Calgary Herald - April 7, 1990

Aaron shrugs off that `Alannah thing':

Lee Aaron is getting sick and tired of the Alannah Myles question.

That's the one where a reporter asks about rivalry between the two Toronto-based rock divas, or tries to provoke Aaron into making a snarky remark about the multi-Juno Award winning Myles.

"I've been asked that quite a few times, the Alannah thing," says Aaron. "It's almost like people want to create some type of cat fight in the press; it's very strange."

Aaron, who will be in Calgary Wednesday for a show at the Jack Singer Concert Hall, considers Myles "a nice gal" who deserves success.

"It's really silly to think of it as competition," she says. "If anything, I think women in rock empathize with each other. It's a tough business and it's even a little harder being a woman.

"There's a lot of talented people out there and the whole idea of being jealous or envious of someone's success is very high school; it's a real immature attitude."

Though she's never registered a hit on the scale of Myles' nation-shaking debut, Aaron's current album Bodyrock - her fifth on Attic Records - is a Canadian success story in its own right. The petite singer captured a new audience last fall when the video for Whatcha Do To My Body introduced a playful, kittenish Aaron to TV viewers - quite a switch from her previous "metal queen" persona.

"I think video's a very important medium and it's especially helped me on this record," she acknowledges. "But the bottom line is, if the song is not good, the greatest video in the world can't make it a hit. The musical goods have to be there. Video is just an extra tool to help it come to life."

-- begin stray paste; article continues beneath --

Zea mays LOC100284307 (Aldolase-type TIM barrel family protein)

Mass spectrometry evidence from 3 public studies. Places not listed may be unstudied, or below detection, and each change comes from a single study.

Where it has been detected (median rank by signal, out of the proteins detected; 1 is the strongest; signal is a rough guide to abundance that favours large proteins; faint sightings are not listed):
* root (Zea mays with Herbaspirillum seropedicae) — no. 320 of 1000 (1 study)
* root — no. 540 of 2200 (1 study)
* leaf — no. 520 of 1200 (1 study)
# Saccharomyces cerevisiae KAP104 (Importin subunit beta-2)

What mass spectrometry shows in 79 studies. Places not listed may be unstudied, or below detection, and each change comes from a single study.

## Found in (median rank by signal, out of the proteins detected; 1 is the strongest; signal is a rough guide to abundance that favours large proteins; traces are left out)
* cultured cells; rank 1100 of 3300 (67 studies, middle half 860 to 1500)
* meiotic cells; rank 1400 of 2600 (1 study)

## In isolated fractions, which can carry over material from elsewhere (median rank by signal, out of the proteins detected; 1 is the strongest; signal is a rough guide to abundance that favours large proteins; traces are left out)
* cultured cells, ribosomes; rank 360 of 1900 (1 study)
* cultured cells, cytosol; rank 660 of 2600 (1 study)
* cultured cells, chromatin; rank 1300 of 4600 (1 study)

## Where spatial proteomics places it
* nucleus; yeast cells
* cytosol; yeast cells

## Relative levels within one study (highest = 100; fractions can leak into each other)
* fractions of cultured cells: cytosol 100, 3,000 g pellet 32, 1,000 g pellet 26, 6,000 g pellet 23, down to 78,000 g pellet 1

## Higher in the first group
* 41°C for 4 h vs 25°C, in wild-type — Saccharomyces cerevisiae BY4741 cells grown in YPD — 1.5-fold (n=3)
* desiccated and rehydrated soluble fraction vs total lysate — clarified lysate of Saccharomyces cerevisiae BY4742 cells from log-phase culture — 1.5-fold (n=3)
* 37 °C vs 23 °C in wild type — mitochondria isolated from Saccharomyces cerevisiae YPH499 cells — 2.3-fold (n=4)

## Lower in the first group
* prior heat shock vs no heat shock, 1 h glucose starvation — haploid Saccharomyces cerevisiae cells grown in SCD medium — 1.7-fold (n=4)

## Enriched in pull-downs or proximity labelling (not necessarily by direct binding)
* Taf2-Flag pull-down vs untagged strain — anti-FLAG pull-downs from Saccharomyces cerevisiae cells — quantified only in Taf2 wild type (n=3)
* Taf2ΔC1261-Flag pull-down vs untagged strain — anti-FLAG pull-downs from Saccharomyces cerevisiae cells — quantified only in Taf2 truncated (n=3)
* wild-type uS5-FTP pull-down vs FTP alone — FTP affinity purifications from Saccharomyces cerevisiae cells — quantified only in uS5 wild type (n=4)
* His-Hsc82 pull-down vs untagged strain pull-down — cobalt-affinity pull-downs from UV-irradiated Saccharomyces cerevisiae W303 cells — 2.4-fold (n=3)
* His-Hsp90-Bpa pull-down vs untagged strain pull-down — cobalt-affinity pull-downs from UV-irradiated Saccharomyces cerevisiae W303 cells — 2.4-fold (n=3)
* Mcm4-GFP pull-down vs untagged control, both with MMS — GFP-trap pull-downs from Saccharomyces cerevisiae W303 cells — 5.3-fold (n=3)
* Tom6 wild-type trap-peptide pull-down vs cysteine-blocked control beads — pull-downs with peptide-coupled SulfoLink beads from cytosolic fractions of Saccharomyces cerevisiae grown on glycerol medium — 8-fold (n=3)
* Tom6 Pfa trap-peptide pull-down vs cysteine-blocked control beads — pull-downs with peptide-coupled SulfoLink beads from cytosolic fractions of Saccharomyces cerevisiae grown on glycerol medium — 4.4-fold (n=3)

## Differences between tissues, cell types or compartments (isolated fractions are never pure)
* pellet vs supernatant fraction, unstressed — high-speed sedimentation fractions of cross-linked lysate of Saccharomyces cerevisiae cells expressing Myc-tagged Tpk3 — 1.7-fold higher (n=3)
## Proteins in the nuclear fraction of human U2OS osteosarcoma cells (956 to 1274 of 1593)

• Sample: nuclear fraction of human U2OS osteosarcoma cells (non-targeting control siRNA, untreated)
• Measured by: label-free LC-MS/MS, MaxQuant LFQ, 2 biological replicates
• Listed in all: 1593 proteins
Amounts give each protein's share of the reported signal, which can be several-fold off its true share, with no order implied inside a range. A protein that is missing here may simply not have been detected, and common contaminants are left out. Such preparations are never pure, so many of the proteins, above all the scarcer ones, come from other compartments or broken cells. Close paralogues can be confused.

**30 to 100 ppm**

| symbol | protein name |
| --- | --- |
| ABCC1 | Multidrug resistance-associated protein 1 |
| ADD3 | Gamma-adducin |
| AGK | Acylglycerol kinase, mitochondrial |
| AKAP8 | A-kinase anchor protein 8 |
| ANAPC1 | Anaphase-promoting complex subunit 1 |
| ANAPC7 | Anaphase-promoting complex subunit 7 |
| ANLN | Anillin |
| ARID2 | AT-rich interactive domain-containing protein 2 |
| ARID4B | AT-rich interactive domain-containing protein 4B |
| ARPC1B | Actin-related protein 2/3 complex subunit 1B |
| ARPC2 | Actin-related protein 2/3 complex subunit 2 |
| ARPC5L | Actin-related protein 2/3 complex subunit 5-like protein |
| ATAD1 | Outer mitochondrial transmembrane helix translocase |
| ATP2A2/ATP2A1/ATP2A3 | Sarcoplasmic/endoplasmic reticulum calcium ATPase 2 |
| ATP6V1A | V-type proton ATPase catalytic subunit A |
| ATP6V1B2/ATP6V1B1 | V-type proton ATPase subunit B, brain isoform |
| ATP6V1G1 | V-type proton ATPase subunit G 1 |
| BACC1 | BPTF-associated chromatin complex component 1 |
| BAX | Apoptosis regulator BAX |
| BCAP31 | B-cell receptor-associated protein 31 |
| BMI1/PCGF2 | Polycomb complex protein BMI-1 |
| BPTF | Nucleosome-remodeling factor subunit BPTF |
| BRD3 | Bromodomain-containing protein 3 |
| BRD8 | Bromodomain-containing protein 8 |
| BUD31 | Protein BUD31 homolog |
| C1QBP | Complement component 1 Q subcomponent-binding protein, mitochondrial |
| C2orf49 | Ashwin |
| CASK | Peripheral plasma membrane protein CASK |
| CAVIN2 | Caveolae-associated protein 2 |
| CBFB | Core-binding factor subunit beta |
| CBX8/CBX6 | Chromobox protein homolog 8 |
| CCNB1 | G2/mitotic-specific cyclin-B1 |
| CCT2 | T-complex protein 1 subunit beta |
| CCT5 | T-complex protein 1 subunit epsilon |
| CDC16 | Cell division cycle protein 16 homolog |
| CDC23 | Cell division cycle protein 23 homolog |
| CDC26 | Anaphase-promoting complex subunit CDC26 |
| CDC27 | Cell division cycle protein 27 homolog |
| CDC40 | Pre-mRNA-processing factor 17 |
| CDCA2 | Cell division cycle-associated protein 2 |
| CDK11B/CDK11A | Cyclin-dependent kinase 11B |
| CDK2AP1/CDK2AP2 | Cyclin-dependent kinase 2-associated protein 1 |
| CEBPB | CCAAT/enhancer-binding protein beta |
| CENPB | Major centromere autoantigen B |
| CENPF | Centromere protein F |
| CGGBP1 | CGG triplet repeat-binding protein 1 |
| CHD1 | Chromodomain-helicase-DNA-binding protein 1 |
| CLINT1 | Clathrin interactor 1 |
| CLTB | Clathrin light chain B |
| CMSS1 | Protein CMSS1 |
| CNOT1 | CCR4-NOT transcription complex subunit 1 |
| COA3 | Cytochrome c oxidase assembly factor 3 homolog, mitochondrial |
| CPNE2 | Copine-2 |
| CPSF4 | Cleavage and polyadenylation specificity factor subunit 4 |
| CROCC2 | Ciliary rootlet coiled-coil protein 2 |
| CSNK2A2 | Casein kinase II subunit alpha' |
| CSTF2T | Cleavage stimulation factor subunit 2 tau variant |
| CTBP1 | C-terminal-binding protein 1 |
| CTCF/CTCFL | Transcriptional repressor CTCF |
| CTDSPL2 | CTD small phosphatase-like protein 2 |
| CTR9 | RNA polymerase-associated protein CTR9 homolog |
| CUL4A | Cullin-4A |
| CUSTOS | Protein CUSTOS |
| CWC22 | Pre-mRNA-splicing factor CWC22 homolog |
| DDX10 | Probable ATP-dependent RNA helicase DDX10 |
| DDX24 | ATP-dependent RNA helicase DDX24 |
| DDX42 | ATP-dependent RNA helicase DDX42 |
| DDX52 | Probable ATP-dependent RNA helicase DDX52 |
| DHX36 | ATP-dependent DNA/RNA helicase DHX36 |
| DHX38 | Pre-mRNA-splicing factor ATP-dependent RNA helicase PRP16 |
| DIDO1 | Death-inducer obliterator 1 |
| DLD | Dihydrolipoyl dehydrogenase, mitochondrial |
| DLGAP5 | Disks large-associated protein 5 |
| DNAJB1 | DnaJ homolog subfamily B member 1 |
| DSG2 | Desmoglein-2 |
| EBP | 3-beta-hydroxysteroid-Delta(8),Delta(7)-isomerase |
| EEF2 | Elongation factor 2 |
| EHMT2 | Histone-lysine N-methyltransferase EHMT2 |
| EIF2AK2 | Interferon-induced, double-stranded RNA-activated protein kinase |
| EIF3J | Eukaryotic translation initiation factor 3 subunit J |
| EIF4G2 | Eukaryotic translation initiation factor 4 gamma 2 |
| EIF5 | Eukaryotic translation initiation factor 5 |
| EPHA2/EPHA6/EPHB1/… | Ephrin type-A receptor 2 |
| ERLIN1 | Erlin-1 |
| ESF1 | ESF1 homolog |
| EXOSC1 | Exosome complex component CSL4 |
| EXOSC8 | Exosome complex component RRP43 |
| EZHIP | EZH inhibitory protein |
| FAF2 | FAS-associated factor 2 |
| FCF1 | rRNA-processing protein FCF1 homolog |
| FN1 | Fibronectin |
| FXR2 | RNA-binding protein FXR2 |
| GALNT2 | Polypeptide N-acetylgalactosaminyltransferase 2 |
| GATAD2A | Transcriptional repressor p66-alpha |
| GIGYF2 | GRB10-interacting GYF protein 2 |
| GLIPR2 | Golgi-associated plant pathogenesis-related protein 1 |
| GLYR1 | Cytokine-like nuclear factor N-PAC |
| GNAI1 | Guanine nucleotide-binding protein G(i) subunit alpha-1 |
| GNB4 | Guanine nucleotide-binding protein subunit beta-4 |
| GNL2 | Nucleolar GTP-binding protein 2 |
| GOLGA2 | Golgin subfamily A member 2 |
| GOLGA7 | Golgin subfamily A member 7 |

The public's perception prior to Bodyrock, she says, was of "Lee Aaron, the amazon leather- clad vixen."

"I wanted to turn that around. I wanted people to have a more accurate representation of what I'm really about . . . to realize that I was a softer, more feminine person."

Still, she's no shrinking violet when it comes to rocking out in concert with a four-piece band. She recently played to a European TV audience of about 60 million at Italy's San Remo Festival, on a bill with such big names as Sinead O'Connor, Depeche Mode, Roxette and Van Morrison.

The event coincided with her first release in Italy, but her popularity is well established in Germany, England and other parts of Europe; 50,000 copies of Bodyrock have just been shipped to East Germany and Aaron is considering an offer to do a five-week tour of the Soviet Union.

Her Calgary date is part of her first headlining tour of Canadian "softseaters" (concert halls). With increasing popularity comes the challenge of staying incognito in public.

"I try going out with my hair in a ponytail and no makeup and these goofy glasses I have, but it still happens - people go, `Aren't you Lee Aaron?'

"I'm sure they go home and say, `God, I saw Lee Aaron today in the mall and she really didn't look very good!'" says the singer, dissolving in laughter.

LEE AARON, with Regatta at the Jack Singer Concert Hall Wednesday.

Alison Mayes

© Calgary Herald